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Maine police department target of phishing scam

Officers at the Wells Police Department say even the police aren't impervious to scams. Here's how you can protect yourself at home from scams.

WELLS, Maine — The Wells Police Department is warning everyone of phishing scams, saying even they aren't impervious to such attacks.

The department posted these details of a scam that recently went around their email system. 

Several days ago, according to the department, officers received emails that appeared to be from Chief Jo-Ann Putnam. 

Luckily officers noticed the emails were not from the chief but from an email account named "vgcsst@gmail.com."

The email asked the recipients to purchase an Amazon gift card and send back photos of the card in order to access the security code, but the department was able to nip it before the email became a problem.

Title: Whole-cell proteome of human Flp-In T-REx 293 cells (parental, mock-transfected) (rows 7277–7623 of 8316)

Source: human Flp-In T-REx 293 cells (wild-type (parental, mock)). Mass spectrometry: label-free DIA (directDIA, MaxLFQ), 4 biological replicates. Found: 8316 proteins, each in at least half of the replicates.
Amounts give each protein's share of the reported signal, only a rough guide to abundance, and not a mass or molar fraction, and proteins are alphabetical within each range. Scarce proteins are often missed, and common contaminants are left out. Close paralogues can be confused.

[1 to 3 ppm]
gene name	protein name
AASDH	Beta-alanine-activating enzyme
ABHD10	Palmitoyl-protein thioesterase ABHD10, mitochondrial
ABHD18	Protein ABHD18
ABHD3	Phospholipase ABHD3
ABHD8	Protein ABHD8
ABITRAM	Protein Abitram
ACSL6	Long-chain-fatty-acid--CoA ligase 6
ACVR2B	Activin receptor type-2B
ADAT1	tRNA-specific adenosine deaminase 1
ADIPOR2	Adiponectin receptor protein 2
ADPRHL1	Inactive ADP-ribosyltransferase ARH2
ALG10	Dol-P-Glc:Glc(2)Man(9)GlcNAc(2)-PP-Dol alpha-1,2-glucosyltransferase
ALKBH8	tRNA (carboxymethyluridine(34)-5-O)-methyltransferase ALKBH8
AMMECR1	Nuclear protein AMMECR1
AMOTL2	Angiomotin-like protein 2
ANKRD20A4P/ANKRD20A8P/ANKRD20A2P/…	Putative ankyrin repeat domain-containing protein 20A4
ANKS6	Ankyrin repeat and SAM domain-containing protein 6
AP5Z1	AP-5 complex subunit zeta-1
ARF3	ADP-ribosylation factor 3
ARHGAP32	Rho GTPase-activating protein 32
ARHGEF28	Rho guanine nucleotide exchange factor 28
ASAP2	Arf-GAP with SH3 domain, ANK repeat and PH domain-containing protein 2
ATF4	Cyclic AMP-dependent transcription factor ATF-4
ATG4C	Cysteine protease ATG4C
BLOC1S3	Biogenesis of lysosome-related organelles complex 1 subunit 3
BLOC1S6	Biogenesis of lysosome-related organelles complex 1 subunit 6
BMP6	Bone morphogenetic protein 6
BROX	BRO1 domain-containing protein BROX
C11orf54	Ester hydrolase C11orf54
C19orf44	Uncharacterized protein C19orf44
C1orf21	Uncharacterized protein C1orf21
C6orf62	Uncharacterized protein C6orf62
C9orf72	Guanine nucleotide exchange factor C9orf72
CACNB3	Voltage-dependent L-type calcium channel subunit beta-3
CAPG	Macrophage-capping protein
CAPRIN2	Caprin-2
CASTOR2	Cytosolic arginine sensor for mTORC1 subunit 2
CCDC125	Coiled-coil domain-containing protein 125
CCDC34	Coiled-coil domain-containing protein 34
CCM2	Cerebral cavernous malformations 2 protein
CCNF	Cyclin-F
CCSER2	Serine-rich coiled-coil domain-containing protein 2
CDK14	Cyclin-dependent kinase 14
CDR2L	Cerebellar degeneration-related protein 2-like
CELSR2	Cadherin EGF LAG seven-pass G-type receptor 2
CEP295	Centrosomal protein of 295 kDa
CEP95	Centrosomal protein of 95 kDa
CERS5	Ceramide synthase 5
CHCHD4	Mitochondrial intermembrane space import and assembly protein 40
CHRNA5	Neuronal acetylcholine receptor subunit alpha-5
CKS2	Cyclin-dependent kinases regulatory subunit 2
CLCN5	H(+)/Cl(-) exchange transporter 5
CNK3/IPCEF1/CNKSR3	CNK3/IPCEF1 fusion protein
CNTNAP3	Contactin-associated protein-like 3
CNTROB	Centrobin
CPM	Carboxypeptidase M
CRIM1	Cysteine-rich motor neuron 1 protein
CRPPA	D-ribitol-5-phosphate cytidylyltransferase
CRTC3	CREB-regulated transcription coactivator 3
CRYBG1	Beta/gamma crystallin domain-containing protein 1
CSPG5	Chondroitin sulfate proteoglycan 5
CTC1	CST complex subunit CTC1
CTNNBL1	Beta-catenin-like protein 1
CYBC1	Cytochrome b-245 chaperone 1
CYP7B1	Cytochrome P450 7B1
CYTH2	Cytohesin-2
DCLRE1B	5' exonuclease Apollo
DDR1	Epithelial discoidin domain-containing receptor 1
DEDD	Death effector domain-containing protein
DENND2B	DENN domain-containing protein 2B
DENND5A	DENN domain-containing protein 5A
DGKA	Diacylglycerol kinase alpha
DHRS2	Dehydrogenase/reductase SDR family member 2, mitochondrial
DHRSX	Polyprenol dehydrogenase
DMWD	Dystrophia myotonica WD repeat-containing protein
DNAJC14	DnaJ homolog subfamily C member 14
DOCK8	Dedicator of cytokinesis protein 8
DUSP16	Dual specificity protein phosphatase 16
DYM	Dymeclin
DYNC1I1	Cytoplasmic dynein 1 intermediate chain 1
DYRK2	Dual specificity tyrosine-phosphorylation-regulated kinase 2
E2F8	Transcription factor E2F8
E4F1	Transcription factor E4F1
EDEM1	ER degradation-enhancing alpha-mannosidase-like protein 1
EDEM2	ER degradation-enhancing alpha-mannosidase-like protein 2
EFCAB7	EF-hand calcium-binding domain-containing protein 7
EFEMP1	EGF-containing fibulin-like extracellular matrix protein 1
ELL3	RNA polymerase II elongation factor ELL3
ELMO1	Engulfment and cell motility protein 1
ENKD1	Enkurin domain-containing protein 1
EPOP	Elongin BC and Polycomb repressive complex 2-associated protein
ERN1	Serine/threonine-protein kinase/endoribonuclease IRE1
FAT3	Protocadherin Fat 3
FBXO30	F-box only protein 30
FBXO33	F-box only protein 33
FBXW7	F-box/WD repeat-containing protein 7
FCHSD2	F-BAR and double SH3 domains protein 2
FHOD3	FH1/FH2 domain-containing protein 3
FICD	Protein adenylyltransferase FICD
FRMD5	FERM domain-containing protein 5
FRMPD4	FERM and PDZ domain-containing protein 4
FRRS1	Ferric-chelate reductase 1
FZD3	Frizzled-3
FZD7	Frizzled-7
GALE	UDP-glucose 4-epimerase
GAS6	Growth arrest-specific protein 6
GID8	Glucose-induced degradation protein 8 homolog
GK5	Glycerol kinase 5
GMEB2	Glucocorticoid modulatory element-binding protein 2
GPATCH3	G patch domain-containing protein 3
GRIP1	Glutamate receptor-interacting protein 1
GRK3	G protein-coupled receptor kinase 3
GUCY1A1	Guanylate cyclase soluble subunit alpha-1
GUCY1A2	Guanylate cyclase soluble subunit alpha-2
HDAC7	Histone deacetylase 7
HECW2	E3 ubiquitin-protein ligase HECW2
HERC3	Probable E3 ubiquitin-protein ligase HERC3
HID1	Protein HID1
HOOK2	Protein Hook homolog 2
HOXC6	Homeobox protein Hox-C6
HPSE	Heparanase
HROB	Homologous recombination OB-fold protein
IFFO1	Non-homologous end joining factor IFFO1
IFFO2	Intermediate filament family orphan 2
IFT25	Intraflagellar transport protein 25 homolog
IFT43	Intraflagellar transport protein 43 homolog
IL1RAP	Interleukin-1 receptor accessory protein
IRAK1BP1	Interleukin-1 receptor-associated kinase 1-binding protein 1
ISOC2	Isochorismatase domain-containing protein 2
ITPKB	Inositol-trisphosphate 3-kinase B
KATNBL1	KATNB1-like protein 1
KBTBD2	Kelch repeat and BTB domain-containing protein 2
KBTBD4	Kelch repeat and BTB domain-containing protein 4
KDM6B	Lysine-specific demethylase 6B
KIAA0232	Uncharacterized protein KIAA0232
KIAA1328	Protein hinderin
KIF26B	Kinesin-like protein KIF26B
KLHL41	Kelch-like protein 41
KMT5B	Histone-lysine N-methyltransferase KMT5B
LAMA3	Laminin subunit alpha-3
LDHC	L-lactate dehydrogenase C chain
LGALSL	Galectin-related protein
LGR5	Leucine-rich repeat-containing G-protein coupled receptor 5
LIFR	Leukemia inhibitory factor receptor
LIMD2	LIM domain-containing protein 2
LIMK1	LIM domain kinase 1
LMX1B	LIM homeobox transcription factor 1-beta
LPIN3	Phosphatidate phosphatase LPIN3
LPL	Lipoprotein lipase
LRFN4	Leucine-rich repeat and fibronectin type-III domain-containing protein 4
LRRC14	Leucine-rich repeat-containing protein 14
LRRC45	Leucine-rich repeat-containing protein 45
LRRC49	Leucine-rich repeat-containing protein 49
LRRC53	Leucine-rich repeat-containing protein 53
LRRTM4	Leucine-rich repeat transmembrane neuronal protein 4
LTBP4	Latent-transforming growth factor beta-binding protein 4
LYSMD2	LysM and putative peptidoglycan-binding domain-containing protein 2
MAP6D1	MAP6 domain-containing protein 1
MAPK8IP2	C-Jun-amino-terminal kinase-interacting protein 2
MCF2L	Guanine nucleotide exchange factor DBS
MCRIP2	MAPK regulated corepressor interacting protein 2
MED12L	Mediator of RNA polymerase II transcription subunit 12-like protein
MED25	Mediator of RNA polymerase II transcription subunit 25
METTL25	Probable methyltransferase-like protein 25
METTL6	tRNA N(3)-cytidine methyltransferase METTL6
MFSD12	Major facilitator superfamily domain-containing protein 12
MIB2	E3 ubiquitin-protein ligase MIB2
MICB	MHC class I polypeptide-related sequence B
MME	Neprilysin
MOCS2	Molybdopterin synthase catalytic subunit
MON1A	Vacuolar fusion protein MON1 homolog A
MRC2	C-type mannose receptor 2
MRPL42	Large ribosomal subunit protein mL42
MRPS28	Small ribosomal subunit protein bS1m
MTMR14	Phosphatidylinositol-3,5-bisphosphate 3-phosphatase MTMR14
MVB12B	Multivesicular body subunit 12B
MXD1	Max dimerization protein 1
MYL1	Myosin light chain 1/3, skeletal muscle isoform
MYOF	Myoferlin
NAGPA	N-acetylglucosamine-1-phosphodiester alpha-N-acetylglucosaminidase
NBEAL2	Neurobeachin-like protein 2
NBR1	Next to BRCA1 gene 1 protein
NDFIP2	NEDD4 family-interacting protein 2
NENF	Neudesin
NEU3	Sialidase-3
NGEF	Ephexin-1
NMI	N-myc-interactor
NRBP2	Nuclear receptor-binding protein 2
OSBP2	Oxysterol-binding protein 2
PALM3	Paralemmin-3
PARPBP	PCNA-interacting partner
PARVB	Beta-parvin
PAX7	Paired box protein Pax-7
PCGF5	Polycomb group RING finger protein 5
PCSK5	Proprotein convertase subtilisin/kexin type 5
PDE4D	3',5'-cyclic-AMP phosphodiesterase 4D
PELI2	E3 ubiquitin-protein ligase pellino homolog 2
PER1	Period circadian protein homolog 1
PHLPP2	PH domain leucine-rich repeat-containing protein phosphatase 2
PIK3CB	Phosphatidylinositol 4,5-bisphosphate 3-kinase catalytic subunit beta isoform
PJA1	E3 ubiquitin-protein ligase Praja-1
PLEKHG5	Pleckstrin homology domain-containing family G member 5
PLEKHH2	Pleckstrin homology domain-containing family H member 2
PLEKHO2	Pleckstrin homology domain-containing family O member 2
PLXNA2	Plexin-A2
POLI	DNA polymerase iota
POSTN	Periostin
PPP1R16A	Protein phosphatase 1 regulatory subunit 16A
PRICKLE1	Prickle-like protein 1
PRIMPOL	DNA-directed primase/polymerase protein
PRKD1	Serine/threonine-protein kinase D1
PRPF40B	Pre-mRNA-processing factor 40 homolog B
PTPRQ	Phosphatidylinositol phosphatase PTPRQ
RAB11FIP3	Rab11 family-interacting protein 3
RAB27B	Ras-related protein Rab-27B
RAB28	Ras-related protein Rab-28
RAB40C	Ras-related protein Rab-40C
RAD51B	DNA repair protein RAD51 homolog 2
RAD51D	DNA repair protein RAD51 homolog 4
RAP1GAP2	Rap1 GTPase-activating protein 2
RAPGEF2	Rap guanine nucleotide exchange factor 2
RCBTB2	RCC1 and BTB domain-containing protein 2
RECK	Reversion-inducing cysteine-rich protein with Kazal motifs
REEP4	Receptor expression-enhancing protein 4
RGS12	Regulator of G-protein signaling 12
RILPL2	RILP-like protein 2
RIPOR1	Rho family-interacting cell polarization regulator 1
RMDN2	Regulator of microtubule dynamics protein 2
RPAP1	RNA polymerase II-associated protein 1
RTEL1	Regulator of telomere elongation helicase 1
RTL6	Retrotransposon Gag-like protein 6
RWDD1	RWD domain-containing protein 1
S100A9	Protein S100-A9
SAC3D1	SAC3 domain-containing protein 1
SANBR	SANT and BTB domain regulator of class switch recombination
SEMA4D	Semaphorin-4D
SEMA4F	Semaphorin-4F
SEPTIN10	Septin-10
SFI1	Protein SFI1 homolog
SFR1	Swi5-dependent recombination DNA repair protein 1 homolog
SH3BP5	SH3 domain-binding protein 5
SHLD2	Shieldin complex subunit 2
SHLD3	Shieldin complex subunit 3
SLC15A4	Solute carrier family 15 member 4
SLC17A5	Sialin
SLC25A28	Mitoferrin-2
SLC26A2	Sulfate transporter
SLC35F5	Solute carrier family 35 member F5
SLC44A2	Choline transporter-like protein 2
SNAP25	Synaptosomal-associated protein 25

Many times phishing scams look something like this. Fortunately, most companies and places of work have security measures set up for their work emails. But not everyone has these measures to safeguard them from cyber-attacks. 

The Federal Trade Commission's website features a number of helpful tips to help prevent becoming a victim yourself. 

  • Protect your computer by using security software.
  • Protect your mobile phone by setting software to update automatically.
  • Protect your accounts by using multi-factor authentication.
  • Protect your data by backing it up.

Click HERE for more details. 

Scammers use email or text messages to trick you into giving them your personal information. They may try to steal your passwords, account numbers, or Social Security numbers. If they get that information, they could gain access to your email, bank, or other accounts.

Overall, don't give your money to anyone or any service you can't verify.

If you get an email with a request for payment, DO NOT send or submit ANYTHING until you contact the business, person, or service requesting it.

Keep as a rule of thumb, no legitimate business, service, or transaction will ask for gift cards as a form of payment. 

As another rule of thumb, read emails you don't recognize with skepticism. Even if the email seems like it's coming from your bank, remember scammers are tricky. If it is requesting login or payment, it doesn't hurt to call customer service if you're unsure. 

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